Thursday, February 14, 2013

Tale of Two Districts: Why Kasich's Plan Fails

Ohio's school funding system has been ruled unconstitutional for fifteen years, and yet remains the same inadequate system.  The disparity between rich and poor districts prompted a documentary with Bill Moyers, garnering national attention.  Governor Kasich recently announced his new formula which was to fix the system.  "The rich won't get as much, and the poor will get more," he told an audience of school superintendents earlier this month.  Now that the preliminary budgets have been revealed, educators across the state are disappointed to find more of the same.  The rich get richer and the poor get nothing while the only winners in the deal are the charter schools who get a hefty increase.

New Albany Local Schools is an affluent district on the north east side of Columbus.  The average income for families in New Albary is $143,877.  When you drive into town, you will be impressed with the imposing colonial style brick buildings that make up the school campus.. They recently completed a new Elementary Phys Ed Building with rock climbing walls among the facility's offerings.  A natatorium and extensive library are on campus.  Schools are equipped with functional, modern technology.  The average teacher's salary is $64,553.  With a per pupil tax evaluation of $9717.71, one mill in New Albany raises $206.30 per pupil, and the district spends $12,250 per pupil to provide an excellent education with many choices for students, like programming, robotics, orchestra, and several world languages.  Percentage of students living in poverty is 6.97%.

Head north from New Albany, and you will reach a rural district called East Knox.  Average income, $45,462.  At East Knox, students don't get the opportunity to have art, music, or physical education class until they are in high school due to budget cuts.  The middle school principal serves as the transportation director, as well as her principal's duties, and the one elementary principal is also the communications director for the district and serves as the building's IT support.  Average teacher's salary is $47,498 with wages frozen for so many years nobody remembers a time they received a different salary.  In fact, with insurance costs and STRS contributions going up, their paychecks have steadily shrunk over the years.  One mill in East Knox raises $169.36 per pupil, but taxpayers have voted 'no' on every levy proposal and so even more cuts are imminent.  Students have the choice of required subjects with very few electives.  Per pupil expenditure at East Knox is $8674.  Percentage of students living in poverty is 38.86%.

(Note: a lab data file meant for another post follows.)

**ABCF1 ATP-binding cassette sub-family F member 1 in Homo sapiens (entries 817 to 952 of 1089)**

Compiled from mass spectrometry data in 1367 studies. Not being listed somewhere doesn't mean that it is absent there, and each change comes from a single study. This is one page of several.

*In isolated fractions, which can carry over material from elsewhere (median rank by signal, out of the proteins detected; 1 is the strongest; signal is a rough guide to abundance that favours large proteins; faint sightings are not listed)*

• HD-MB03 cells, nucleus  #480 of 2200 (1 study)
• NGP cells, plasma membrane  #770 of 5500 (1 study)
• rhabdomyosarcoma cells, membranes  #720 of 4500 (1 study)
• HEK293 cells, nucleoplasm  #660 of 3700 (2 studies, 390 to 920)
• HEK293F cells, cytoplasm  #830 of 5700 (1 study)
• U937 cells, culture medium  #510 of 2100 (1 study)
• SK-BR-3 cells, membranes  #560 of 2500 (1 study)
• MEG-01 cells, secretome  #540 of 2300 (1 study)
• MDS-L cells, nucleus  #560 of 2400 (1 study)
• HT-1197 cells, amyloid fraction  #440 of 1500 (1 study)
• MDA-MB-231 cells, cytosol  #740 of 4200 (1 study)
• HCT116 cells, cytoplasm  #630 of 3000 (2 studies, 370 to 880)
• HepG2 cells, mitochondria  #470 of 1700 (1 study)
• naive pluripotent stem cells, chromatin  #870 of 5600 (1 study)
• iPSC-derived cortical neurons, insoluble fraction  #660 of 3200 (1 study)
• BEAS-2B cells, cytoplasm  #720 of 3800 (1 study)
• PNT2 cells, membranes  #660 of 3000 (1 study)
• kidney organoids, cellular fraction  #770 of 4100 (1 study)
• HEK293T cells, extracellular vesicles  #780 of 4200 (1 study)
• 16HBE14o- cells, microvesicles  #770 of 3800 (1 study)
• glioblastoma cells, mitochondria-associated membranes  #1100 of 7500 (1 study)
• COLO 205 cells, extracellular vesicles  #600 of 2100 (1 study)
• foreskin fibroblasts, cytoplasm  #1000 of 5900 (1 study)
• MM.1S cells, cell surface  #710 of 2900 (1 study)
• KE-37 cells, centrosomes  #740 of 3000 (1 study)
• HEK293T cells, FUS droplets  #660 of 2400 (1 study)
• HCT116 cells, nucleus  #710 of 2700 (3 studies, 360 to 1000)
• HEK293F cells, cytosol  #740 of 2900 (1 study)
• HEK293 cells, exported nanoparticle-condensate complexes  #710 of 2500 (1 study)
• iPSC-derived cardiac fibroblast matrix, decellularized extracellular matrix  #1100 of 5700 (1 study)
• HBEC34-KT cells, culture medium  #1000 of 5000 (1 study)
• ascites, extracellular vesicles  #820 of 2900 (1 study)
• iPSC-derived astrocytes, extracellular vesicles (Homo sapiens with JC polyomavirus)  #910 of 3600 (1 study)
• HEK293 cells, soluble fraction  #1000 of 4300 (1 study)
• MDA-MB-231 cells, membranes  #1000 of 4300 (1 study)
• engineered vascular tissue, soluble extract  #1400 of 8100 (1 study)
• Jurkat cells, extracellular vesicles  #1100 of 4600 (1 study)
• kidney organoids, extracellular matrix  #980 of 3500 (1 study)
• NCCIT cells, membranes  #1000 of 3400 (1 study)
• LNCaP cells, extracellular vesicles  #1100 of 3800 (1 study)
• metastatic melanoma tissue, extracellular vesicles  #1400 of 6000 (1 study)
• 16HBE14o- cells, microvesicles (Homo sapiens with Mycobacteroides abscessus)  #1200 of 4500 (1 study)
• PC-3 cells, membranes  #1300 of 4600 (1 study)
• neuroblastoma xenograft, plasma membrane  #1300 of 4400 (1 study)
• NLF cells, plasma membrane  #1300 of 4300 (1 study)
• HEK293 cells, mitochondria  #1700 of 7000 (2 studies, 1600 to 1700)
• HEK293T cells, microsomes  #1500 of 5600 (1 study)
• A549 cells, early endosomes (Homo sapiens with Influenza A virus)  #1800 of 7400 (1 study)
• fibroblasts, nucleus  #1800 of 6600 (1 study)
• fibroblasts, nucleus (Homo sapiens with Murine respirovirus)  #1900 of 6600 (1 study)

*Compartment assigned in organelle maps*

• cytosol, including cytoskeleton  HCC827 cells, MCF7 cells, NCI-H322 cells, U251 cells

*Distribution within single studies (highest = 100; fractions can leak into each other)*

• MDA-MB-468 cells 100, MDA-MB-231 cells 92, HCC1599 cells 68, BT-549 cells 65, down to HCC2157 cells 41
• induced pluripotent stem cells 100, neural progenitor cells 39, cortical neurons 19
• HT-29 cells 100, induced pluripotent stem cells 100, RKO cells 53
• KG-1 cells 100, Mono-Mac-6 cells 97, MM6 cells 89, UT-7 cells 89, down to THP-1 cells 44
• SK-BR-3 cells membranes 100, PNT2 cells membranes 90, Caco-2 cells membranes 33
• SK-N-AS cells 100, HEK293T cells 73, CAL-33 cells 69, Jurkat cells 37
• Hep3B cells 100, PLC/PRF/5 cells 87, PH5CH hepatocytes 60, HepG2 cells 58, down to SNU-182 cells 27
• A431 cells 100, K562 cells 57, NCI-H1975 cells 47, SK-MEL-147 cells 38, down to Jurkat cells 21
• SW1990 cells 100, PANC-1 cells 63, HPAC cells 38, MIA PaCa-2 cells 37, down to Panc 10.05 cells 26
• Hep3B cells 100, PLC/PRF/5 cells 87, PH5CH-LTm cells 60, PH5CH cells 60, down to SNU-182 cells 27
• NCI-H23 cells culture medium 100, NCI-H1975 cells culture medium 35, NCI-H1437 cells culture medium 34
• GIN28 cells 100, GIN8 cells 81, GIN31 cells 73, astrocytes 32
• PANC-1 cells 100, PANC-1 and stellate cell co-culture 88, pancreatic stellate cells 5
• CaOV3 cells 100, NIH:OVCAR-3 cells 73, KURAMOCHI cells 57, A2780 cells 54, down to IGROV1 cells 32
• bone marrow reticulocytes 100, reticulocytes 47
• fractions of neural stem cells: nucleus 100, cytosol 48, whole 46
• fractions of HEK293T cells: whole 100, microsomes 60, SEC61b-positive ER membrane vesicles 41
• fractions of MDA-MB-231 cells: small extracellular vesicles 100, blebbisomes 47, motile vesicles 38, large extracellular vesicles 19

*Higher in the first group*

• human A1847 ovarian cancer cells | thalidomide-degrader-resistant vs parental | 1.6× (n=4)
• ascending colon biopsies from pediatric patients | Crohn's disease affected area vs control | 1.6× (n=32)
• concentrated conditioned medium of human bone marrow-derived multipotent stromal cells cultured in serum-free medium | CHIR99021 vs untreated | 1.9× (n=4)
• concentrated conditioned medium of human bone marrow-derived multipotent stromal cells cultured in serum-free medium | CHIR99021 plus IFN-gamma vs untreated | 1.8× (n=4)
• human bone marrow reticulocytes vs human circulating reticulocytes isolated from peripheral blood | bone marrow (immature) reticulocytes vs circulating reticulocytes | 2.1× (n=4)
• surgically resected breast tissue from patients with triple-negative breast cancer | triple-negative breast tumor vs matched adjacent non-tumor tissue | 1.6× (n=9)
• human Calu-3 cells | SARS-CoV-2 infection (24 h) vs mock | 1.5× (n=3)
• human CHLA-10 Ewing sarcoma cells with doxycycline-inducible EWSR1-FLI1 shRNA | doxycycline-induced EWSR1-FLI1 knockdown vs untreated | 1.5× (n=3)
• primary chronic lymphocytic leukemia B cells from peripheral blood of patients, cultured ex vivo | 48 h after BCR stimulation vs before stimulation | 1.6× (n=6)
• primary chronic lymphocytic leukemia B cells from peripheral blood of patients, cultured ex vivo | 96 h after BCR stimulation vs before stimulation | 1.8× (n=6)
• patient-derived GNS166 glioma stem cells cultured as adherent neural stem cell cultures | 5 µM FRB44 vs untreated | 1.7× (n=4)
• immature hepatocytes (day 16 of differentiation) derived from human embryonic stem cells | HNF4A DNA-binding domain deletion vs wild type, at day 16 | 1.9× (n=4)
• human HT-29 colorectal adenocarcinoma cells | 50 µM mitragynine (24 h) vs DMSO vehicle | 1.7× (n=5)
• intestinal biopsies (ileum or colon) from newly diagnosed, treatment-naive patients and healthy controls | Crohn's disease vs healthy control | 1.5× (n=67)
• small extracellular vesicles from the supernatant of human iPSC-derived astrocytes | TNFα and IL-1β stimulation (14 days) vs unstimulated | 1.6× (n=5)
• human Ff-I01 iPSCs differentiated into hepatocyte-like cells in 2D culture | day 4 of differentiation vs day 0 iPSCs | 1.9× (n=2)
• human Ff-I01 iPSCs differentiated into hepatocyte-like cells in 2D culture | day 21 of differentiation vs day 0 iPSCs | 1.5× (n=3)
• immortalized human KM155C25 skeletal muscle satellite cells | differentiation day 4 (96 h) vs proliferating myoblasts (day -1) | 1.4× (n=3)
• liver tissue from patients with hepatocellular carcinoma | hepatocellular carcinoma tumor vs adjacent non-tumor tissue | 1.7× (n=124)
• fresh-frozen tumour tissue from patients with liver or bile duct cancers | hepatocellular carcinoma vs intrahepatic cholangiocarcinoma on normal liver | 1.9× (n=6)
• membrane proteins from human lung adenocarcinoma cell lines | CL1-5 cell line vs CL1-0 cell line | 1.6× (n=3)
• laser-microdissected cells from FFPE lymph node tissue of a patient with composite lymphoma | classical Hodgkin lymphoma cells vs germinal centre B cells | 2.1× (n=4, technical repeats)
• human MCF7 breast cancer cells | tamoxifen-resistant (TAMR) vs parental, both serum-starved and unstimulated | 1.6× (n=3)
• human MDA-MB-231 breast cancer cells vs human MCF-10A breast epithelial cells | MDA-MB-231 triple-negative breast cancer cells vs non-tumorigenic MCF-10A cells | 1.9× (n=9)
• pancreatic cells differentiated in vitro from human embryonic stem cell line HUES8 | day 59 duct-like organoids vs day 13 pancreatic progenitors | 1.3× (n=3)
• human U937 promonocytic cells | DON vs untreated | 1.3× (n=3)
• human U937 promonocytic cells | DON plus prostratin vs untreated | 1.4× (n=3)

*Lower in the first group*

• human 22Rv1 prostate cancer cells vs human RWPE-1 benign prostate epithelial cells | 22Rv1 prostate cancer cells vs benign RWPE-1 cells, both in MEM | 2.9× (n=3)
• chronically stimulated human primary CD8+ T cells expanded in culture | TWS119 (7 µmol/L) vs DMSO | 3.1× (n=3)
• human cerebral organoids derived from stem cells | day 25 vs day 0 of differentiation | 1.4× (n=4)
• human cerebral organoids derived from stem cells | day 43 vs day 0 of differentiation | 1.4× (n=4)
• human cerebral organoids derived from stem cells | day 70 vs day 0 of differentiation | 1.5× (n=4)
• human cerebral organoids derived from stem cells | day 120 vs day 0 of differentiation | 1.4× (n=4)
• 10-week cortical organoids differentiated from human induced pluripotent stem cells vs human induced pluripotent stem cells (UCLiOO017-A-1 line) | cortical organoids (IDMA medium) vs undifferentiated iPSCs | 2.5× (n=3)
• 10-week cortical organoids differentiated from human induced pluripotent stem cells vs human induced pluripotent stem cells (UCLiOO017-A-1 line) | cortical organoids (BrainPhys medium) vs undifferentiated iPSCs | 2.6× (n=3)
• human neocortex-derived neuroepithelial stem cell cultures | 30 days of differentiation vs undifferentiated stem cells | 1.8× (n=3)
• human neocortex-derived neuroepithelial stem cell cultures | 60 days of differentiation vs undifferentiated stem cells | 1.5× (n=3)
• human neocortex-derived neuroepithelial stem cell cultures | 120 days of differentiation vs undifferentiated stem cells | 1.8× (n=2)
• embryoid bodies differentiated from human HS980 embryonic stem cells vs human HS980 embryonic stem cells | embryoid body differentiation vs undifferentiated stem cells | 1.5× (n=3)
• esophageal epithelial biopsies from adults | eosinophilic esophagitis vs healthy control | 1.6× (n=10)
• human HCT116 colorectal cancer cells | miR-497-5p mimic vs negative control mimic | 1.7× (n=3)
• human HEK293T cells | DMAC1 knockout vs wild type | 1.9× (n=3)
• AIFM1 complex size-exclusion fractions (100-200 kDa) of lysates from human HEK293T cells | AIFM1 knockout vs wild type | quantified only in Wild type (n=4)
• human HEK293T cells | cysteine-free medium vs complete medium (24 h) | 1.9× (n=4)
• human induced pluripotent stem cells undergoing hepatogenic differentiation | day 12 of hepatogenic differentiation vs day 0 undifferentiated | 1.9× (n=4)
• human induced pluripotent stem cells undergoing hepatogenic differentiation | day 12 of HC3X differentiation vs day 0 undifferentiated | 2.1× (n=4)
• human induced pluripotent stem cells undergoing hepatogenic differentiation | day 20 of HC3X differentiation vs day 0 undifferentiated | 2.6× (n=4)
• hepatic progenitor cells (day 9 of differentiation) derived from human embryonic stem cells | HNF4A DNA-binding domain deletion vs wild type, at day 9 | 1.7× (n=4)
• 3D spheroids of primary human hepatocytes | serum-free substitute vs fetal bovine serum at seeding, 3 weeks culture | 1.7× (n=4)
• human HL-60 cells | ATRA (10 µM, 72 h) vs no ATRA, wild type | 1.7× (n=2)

I chose these two schools not because New Albany is the most elite school with the highest per pupil expenditure, nor is East Knox the school with  lowest income and lowest per pupil expenditure.  These schools are notable simply because they are typical.  This pattern is echoed across Ohio hundreds of times, and it was this type of inequity that we were hoping would be resolved by the new funding formula.

The reality is, instead of helping narrow the opportunity gap between the rich and poor, our governor's new formula gives New Albany an increase of 181.04% and provides the East Knoxes of the state with a flat 0.  In fact 2/3 of the districts in the state are flat funded, with many put on notice that the money they receive from the state will be even lower after the next two years while they are "weaned" from excessive state support.  Many districts struggle to provide a bare-bones state mandated curriculum to larger and larger class sizes while reeling under the weight of the unbelievable number of unfunded mandates that have rolled out under this governor.

I urge you to let your voice be heard before it's too late.  Support your public school while you still have one!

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